Ten-year-old Floriana is captivated by the beauty of the magnificent Tuscan villa that overlooks the sea just outside her small village. She likes to spy from the crumbling wall into the gardens, and imagine that one day she'll escape her meagre existence and live there. One day, Dante, the son of the villa's powerful industrialist owner, invites her inside. From that moment on Floriana knows that her destiny is there, with him. But as they grow up they cross an unseen line, jeopardising the very thing they hold most dear. Decades later and hundreds of miles away, a beautiful old country house hotel on England's Devon coast has fallen on hard times. Its owner, Marina, advertises for an artist-in-residence to stay the summer and teach the guests how to paint. Rafael Santoro is charismatic and wise, and soon begins to pacify the discord in her family. However, Rafa is not who he seems. He has his own agenda. Whether to destroy, to seduce, or to heal, it is certain to affect them all.

The House by the Sea will be published by Simon & Schuster on 21st July 2011.

In the summer I adore reading sprawling family sagas - they suit the long lazy summer afternoons. I haven't read any novels by Santa Montefiore before, but I've always loved the covers in a shallow way! I'm going to save this one for my holiday later on this year, I think, and really savour it while I drink cocktails!

3) The Watchers - Jon Steele

Lausanne, Switzerland. In the cathedral tower lives a strange boy with a limp who talks to the bells. In a luxury penthouse lives a high-class prostitute who's in mortal danger. And in a low-rent hotel lives a private investigator who has no idea how he got there. Jay Harper finds himself in Switzerland on the trail of a missing Olympic athlete. A hard drinker, he can barely remember how he got home last night, let alone why he accepted this job. When he meets the stunning but aloof Katherine in a hotel bar, he quickly realises that he's not the only one in town who's for hire. She's a high-class hooker who can't believe her luck. Which is about to change. For the worse. In the meantime, Marc Rochat spends his time in the belfry talking to the statues, his cat and the occasional ghost. His job is to watch over Lausanne at night and to wait for the angel his mother told him he'd one day have to save. When he sees Katherine, he thinks his moment has come. Which indeed it has. But not in a good way...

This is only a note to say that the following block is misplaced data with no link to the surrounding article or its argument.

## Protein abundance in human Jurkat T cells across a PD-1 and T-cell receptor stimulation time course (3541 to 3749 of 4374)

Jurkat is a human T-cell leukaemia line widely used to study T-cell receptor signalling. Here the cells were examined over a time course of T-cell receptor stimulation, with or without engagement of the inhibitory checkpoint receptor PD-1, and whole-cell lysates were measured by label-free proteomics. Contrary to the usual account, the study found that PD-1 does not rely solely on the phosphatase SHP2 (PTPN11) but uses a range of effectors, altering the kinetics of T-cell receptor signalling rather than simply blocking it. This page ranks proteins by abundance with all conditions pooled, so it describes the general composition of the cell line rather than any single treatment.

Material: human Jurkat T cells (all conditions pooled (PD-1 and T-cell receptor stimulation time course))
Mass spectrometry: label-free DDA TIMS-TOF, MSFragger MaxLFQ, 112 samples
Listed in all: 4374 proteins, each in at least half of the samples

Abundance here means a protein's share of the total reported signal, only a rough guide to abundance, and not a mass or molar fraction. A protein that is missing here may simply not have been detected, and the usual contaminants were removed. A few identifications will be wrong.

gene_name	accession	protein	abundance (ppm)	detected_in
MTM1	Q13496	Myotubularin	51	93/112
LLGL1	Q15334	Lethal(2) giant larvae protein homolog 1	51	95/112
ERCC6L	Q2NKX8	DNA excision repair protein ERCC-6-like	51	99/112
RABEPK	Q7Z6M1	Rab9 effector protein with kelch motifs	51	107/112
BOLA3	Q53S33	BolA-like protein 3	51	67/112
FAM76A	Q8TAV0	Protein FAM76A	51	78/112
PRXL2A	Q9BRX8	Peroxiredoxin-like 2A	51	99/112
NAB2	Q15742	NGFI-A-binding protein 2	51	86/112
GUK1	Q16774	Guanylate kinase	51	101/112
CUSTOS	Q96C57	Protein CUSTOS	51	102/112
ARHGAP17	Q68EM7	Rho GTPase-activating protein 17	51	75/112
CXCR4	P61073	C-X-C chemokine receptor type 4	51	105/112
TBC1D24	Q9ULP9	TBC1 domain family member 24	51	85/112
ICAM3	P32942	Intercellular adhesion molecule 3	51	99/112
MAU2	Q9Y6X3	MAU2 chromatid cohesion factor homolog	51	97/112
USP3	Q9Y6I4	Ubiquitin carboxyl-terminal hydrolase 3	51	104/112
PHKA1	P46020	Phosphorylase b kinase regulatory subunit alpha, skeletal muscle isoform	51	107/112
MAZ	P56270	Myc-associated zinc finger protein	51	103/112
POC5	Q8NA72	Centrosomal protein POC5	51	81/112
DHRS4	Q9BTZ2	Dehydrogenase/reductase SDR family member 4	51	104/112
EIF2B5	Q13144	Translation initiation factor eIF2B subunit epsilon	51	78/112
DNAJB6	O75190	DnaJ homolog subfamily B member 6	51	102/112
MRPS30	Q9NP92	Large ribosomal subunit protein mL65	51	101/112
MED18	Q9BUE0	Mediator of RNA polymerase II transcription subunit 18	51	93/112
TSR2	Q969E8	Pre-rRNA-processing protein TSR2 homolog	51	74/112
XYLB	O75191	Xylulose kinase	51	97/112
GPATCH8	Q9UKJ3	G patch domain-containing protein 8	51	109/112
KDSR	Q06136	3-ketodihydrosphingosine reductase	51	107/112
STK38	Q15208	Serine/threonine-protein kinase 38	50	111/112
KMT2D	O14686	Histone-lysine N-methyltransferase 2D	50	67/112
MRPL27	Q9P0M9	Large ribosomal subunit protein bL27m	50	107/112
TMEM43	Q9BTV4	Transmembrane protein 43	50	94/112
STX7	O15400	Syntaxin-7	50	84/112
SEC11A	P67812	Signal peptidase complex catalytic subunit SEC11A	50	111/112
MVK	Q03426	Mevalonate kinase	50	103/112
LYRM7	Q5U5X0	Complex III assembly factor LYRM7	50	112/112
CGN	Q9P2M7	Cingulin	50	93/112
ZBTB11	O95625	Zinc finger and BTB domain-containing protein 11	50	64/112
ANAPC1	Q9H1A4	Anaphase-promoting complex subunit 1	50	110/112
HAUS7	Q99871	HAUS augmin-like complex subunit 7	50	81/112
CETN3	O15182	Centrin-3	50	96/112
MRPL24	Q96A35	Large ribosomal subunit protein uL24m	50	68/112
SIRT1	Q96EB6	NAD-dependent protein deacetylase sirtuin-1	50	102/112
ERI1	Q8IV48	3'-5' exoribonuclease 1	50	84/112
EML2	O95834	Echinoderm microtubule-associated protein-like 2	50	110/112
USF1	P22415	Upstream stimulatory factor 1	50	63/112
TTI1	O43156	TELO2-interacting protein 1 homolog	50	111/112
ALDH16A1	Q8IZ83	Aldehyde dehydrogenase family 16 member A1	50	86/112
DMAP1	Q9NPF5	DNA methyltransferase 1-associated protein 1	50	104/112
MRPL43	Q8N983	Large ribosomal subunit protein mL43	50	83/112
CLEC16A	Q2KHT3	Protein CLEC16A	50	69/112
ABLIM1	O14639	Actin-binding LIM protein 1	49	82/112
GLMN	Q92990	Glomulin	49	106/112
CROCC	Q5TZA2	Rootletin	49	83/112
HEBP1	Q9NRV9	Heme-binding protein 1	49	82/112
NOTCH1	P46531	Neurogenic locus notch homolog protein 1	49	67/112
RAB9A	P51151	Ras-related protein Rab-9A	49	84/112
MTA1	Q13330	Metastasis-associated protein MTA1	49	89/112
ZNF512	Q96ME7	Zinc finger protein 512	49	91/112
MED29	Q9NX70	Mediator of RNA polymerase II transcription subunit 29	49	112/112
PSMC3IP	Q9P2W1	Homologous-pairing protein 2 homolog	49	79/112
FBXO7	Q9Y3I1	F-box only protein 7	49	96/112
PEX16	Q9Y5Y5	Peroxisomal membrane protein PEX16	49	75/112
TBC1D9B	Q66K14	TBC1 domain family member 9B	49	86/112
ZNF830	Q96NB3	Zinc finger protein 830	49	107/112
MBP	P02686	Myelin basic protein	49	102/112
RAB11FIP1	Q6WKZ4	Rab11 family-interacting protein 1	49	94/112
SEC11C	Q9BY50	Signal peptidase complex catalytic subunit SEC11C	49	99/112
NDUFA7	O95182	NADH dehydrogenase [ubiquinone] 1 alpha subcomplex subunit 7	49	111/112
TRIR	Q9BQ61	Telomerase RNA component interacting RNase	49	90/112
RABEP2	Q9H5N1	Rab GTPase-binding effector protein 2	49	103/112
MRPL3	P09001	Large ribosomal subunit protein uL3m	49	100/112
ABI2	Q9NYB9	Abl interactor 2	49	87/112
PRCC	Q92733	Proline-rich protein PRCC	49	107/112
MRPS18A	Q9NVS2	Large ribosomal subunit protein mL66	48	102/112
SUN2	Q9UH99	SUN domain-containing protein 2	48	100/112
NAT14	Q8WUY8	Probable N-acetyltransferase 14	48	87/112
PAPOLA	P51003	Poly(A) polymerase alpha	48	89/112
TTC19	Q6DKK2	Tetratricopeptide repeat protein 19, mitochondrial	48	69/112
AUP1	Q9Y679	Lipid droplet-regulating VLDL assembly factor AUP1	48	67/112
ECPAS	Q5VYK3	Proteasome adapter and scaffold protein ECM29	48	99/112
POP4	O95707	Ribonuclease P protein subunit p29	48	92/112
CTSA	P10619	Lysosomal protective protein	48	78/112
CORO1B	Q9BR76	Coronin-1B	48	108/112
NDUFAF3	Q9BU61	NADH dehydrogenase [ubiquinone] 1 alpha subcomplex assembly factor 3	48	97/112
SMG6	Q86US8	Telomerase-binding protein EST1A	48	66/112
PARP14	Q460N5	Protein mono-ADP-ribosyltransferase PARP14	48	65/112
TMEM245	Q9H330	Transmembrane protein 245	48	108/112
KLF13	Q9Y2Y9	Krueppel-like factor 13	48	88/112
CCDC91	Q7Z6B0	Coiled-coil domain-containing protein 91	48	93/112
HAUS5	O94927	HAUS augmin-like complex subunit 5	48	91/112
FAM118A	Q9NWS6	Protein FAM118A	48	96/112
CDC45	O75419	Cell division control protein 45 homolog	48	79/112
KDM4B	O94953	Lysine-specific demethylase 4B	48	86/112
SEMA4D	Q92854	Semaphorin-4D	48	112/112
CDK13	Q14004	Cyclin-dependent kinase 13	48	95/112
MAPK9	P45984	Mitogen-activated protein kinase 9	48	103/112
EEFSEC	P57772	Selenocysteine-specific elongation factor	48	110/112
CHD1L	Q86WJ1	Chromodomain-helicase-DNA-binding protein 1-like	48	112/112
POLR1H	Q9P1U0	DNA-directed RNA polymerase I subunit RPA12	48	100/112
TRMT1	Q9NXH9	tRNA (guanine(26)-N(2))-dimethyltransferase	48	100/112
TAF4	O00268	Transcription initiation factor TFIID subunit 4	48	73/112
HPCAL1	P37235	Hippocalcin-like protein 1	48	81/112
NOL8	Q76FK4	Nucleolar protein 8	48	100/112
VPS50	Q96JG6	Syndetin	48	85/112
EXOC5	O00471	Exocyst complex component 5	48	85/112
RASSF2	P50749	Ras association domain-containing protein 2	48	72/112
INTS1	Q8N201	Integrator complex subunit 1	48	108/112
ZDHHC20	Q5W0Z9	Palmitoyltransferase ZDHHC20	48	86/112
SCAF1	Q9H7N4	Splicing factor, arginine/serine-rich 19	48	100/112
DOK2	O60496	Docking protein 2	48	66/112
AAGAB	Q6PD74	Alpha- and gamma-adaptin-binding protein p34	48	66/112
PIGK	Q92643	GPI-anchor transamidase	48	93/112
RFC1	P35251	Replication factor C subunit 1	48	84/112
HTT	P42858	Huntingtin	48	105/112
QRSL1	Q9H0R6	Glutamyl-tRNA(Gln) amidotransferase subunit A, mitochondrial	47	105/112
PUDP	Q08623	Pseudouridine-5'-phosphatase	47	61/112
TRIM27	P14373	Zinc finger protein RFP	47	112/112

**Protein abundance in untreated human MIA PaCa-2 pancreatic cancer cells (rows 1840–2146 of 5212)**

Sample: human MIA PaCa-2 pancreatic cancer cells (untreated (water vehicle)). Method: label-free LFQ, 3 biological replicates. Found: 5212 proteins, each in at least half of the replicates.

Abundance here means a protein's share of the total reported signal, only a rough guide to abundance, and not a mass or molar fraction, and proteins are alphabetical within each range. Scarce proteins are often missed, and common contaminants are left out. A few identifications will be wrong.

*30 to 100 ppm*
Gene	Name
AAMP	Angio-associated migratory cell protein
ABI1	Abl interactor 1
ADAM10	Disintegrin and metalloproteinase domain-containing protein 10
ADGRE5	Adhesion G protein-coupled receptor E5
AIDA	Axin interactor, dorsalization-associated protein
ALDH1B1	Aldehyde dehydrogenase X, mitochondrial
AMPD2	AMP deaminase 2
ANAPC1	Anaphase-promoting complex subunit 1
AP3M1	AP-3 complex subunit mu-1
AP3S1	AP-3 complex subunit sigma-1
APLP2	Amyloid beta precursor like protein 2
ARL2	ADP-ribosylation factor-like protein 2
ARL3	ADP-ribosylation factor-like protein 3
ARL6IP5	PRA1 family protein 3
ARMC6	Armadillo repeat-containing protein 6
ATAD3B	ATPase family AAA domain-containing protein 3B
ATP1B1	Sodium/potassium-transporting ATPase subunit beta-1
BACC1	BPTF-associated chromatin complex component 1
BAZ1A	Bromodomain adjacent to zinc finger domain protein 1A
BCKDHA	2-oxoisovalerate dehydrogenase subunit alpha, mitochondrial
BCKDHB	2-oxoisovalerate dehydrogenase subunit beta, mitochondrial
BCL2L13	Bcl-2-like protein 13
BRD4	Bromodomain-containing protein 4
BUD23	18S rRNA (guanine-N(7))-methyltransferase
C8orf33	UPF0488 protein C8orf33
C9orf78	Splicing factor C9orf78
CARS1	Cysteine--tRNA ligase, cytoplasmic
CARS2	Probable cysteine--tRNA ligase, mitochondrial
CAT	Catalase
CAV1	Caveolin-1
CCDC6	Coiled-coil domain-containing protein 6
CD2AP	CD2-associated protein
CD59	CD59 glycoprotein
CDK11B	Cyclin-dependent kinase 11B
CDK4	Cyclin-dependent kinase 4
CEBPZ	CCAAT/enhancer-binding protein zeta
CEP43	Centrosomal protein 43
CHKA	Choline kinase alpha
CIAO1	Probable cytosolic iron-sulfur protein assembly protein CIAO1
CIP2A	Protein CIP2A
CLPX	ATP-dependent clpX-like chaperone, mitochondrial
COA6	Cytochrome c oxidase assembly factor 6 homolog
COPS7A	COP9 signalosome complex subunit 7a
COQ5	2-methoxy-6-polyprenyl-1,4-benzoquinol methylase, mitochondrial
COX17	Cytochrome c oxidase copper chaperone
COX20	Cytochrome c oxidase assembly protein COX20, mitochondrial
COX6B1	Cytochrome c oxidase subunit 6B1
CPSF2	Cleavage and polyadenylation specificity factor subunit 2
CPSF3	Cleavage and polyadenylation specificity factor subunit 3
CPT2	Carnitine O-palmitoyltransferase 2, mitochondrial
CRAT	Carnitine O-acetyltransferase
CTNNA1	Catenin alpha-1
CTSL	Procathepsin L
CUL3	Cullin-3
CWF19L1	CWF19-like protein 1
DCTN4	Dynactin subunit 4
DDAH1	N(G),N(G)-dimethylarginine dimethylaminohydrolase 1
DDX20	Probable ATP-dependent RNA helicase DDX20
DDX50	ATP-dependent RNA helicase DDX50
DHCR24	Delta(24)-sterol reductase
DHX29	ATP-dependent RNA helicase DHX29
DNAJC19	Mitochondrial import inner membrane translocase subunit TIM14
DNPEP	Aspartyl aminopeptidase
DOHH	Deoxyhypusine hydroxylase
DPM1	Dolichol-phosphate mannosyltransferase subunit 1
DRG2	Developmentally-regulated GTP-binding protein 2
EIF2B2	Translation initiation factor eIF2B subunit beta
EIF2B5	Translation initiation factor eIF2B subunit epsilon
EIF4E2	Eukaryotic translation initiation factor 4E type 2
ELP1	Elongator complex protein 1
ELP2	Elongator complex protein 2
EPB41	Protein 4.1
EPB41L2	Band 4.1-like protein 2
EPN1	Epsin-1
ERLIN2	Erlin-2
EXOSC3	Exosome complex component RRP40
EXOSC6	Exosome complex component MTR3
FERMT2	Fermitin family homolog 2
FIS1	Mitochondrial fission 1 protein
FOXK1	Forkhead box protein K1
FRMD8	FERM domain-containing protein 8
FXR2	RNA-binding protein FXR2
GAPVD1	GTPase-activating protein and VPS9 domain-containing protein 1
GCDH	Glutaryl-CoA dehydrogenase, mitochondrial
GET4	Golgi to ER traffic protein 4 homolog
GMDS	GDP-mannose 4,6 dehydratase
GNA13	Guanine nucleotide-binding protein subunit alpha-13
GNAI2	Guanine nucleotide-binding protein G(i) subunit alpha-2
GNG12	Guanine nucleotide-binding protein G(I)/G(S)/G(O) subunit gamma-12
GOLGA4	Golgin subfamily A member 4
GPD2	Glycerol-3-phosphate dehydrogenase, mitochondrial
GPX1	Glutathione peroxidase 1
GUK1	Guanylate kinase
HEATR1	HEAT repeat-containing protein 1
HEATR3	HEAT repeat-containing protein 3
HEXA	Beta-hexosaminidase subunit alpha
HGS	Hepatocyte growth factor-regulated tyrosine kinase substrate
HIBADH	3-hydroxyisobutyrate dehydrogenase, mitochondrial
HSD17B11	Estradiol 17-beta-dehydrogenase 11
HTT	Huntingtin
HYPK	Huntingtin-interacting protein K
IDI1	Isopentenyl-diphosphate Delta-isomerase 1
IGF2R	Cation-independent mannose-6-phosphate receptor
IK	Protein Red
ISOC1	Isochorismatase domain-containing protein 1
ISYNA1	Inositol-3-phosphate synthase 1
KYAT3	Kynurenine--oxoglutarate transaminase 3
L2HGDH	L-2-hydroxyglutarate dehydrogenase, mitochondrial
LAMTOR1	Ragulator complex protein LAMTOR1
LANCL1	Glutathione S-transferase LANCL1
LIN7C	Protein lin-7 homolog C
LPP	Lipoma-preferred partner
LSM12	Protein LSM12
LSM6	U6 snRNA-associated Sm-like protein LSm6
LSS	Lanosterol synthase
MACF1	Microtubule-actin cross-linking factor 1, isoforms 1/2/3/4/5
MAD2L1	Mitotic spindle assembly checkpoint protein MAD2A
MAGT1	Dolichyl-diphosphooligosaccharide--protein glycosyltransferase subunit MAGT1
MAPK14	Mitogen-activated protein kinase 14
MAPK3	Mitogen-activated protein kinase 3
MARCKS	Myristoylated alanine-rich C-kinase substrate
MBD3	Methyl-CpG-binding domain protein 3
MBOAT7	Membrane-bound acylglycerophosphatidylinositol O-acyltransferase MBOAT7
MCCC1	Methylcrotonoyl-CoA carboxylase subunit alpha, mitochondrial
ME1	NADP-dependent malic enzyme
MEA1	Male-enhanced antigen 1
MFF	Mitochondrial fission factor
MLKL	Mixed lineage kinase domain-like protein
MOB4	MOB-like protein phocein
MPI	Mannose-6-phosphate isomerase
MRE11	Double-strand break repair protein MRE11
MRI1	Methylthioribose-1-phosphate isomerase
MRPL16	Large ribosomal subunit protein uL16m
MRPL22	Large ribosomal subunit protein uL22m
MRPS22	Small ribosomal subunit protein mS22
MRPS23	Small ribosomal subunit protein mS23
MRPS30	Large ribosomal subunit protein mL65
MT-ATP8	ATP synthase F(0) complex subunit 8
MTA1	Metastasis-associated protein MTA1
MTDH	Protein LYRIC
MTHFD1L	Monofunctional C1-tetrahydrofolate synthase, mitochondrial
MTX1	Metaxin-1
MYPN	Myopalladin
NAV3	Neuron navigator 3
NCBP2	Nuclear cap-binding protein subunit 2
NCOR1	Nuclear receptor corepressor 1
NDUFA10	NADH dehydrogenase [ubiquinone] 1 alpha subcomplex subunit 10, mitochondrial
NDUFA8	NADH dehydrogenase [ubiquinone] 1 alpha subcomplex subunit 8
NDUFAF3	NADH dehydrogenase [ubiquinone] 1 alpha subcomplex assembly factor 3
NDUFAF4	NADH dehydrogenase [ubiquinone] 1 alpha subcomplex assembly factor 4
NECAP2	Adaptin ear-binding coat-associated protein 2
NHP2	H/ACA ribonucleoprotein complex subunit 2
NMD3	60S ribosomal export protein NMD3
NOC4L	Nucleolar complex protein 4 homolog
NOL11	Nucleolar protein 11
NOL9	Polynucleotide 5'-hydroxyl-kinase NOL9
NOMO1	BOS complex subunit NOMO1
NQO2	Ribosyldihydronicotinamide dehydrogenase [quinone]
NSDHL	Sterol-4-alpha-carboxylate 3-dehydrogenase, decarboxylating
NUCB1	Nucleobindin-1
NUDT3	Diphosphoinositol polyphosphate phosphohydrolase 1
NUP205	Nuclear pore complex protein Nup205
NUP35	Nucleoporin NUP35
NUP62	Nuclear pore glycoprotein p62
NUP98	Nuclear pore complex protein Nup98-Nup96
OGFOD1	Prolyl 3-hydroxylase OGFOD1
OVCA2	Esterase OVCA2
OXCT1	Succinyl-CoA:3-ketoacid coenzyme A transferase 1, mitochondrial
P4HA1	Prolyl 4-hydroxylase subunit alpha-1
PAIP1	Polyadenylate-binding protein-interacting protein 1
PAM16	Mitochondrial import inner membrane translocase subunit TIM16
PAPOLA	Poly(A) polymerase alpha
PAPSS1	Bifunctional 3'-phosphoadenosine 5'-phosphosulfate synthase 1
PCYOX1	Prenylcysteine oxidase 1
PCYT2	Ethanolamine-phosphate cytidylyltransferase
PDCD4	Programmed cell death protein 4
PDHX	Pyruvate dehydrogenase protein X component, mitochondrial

The Watchers was published by Bantam Press on 9th June 2011.

Sort of like John Connolly, right? A thriller with supernatural elements? This one has been receiving a huge push on the run up to publication - so it could either be like The Passage (very successful and critically acclaimed) or The Left Hand of God (really NOT good). I'm hoping for the former.

4) Blackout - Connie Willis